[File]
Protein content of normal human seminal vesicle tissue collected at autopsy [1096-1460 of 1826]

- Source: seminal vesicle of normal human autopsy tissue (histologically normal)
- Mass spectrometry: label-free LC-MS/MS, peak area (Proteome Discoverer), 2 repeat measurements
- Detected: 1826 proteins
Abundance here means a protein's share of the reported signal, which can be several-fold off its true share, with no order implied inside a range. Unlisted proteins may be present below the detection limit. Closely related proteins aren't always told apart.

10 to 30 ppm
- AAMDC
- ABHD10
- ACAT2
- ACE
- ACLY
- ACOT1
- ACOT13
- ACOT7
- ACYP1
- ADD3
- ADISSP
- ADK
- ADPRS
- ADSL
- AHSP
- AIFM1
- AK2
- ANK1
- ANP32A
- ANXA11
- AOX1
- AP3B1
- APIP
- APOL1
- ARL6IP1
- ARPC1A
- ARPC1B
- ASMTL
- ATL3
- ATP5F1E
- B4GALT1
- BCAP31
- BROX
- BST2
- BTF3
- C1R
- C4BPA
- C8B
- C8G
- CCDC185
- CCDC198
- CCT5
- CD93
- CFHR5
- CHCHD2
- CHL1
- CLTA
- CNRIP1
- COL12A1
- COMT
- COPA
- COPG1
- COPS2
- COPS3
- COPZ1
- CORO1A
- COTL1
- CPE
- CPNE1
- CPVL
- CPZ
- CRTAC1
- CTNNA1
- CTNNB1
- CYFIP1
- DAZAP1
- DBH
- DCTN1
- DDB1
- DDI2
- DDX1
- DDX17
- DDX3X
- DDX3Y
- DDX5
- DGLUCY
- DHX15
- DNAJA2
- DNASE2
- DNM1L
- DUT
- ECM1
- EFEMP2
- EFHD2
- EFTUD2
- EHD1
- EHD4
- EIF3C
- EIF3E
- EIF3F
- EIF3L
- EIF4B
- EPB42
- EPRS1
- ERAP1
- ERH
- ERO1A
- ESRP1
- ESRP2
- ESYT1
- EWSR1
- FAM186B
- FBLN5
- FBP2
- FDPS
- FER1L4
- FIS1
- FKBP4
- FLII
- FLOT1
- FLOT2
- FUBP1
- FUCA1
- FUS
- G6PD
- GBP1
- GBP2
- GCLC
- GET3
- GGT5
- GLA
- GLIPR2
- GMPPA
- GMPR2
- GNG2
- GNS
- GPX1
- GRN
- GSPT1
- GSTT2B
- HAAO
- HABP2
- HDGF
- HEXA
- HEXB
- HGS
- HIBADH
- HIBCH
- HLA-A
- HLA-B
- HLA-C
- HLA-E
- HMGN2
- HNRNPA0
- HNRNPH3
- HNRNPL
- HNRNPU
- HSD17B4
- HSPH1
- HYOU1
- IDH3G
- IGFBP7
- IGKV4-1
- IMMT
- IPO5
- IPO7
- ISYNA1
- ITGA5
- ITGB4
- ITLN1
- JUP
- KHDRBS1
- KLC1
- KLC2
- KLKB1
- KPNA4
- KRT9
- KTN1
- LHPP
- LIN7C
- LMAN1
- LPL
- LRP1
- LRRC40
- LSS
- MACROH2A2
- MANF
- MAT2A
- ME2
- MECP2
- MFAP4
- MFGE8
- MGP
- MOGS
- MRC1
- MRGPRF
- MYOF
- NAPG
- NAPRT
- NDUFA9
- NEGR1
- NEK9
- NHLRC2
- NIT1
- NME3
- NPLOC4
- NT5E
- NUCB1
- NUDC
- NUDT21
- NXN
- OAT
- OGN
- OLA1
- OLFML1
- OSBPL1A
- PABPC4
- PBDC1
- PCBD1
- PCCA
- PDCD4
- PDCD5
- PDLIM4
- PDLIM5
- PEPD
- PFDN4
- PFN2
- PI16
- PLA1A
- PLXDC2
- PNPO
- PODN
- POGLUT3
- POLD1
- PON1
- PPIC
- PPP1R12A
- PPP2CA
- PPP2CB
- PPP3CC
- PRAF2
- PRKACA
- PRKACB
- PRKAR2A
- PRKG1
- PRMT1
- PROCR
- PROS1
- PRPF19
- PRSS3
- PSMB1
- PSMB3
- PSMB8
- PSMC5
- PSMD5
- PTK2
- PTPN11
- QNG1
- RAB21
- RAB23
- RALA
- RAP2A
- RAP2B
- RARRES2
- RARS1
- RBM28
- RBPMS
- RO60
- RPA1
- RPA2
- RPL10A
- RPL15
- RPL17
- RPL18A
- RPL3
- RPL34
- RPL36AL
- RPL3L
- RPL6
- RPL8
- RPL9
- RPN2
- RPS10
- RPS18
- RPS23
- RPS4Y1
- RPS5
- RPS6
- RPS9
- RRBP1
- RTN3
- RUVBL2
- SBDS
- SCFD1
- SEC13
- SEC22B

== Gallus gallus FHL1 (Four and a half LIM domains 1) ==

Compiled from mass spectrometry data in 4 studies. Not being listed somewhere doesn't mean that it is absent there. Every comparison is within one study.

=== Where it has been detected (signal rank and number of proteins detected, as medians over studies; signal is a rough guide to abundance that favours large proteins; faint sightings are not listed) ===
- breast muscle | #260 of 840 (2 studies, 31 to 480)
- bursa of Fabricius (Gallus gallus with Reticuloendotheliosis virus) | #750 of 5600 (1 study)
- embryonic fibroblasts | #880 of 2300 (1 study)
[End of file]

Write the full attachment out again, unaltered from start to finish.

Protein content of normal human seminal vesicle tissue collected at autopsy [1096-1460 of 1826]

- Source: seminal vesicle of normal human autopsy tissue (histologically normal)
- Mass spectrometry: label-free LC-MS/MS, peak area (Proteome Discoverer), 2 repeat measurements
- Detected: 1826 proteins
Abundance here means a protein's share of the reported signal, which can be several-fold off its true share, with no order implied inside a range. Unlisted proteins may be present below the detection limit. Closely related proteins aren't always told apart.

10 to 30 ppm
- AAMDC
- ABHD10
- ACAT2
- ACE
- ACLY
- ACOT1
- ACOT13
- ACOT7
- ACYP1
- ADD3
- ADISSP
- ADK
- ADPRS
- ADSL
- AHSP
- AIFM1
- AK2
- ANK1
- ANP32A
- ANXA11
- AOX1
- AP3B1
- APIP
- APOL1
- ARL6IP1
- ARPC1A
- ARPC1B
- ASMTL
- ATL3
- ATP5F1E
- B4GALT1
- BCAP31
- BROX
- BST2
- BTF3
- C1R
- C4BPA
- C8B
- C8G
- CCDC185
- CCDC198
- CCT5
- CD93
- CFHR5
- CHCHD2
- CHL1
- CLTA
- CNRIP1
- COL12A1
- COMT
- COPA
- COPG1
- COPS2
- COPS3
- COPZ1
- CORO1A
- COTL1
- CPE
- CPNE1
- CPVL
- CPZ
- CRTAC1
- CTNNA1
- CTNNB1
- CYFIP1
- DAZAP1
- DBH
- DCTN1
- DDB1
- DDI2
- DDX1
- DDX17
- DDX3X
- DDX3Y
- DDX5
- DGLUCY
- DHX15
- DNAJA2
- DNASE2
- DNM1L
- DUT
- ECM1
- EFEMP2
- EFHD2
- EFTUD2
- EHD1
- EHD4
- EIF3C
- EIF3E
- EIF3F
- EIF3L
- EIF4B
- EPB42
- EPRS1
- ERAP1
- ERH
- ERO1A
- ESRP1
- ESRP2
- ESYT1
- EWSR1
- FAM186B
- FBLN5
- FBP2
- FDPS
- FER1L4
- FIS1
- FKBP4
- FLII
- FLOT1
- FLOT2
- FUBP1
- FUCA1
- FUS
- G6PD
- GBP1
- GBP2
- GCLC
- GET3
- GGT5
- GLA
- GLIPR2
- GMPPA
- GMPR2
- GNG2
- GNS
- GPX1
- GRN
- GSPT1
- GSTT2B
- HAAO
- HABP2
- HDGF
- HEXA
- HEXB
- HGS
- HIBADH
- HIBCH
- HLA-A
- HLA-B
- HLA-C
- HLA-E
- HMGN2
- HNRNPA0
- HNRNPH3
- HNRNPL
- HNRNPU
- HSD17B4
- HSPH1
- HYOU1
- IDH3G
- IGFBP7
- IGKV4-1
- IMMT
- IPO5
- IPO7
- ISYNA1
- ITGA5
- ITGB4
- ITLN1
- JUP
- KHDRBS1
- KLC1
- KLC2
- KLKB1
- KPNA4
- KRT9
- KTN1
- LHPP
- LIN7C
- LMAN1
- LPL
- LRP1
- LRRC40
- LSS
- MACROH2A2
- MANF
- MAT2A
- ME2
- MECP2
- MFAP4
- MFGE8
- MGP
- MOGS
- MRC1
- MRGPRF
- MYOF
- NAPG
- NAPRT
- NDUFA9
- NEGR1
- NEK9
- NHLRC2
- NIT1
- NME3
- NPLOC4
- NT5E
- NUCB1
- NUDC
- NUDT21
- NXN
- OAT
- OGN
- OLA1
- OLFML1
- OSBPL1A
- PABPC4
- PBDC1
- PCBD1
- PCCA
- PDCD4
- PDCD5
- PDLIM4
- PDLIM5
- PEPD
- PFDN4
- PFN2
- PI16
- PLA1A
- PLXDC2
- PNPO
- PODN
- POGLUT3
- POLD1
- PON1
- PPIC
- PPP1R12A
- PPP2CA
- PPP2CB
- PPP3CC
- PRAF2
- PRKACA
- PRKACB
- PRKAR2A
- PRKG1
- PRMT1
- PROCR
- PROS1
- PRPF19
- PRSS3
- PSMB1
- PSMB3
- PSMB8
- PSMC5
- PSMD5
- PTK2
- PTPN11
- QNG1
- RAB21
- RAB23
- RALA
- RAP2A
- RAP2B
- RARRES2
- RARS1
- RBM28
- RBPMS
- RO60
- RPA1
- RPA2
- RPL10A
- RPL15
- RPL17
- RPL18A
- RPL3
- RPL34
- RPL36AL
- RPL3L
- RPL6
- RPL8
- RPL9
- RPN2
- RPS10
- RPS18
- RPS23
- RPS4Y1
- RPS5
- RPS6
- RPS9
- RRBP1
- RTN3
- RUVBL2
- SBDS
- SCFD1
- SEC13
- SEC22B

== Gallus gallus FHL1 (Four and a half LIM domains 1) ==

Compiled from mass spectrometry data in 4 studies. Not being listed somewhere doesn't mean that it is absent there. Every comparison is within one study.

=== Where it has been detected (signal rank and number of proteins detected, as medians over studies; signal is a rough guide to abundance that favours large proteins; faint sightings are not listed) ===
- breast muscle | #260 of 840 (2 studies, 31 to 480)
- bursa of Fabricius (Gallus gallus with Reticuloendotheliosis virus) | #750 of 5600 (1 study)
- embryonic fibroblasts | #880 of 2300 (1 study)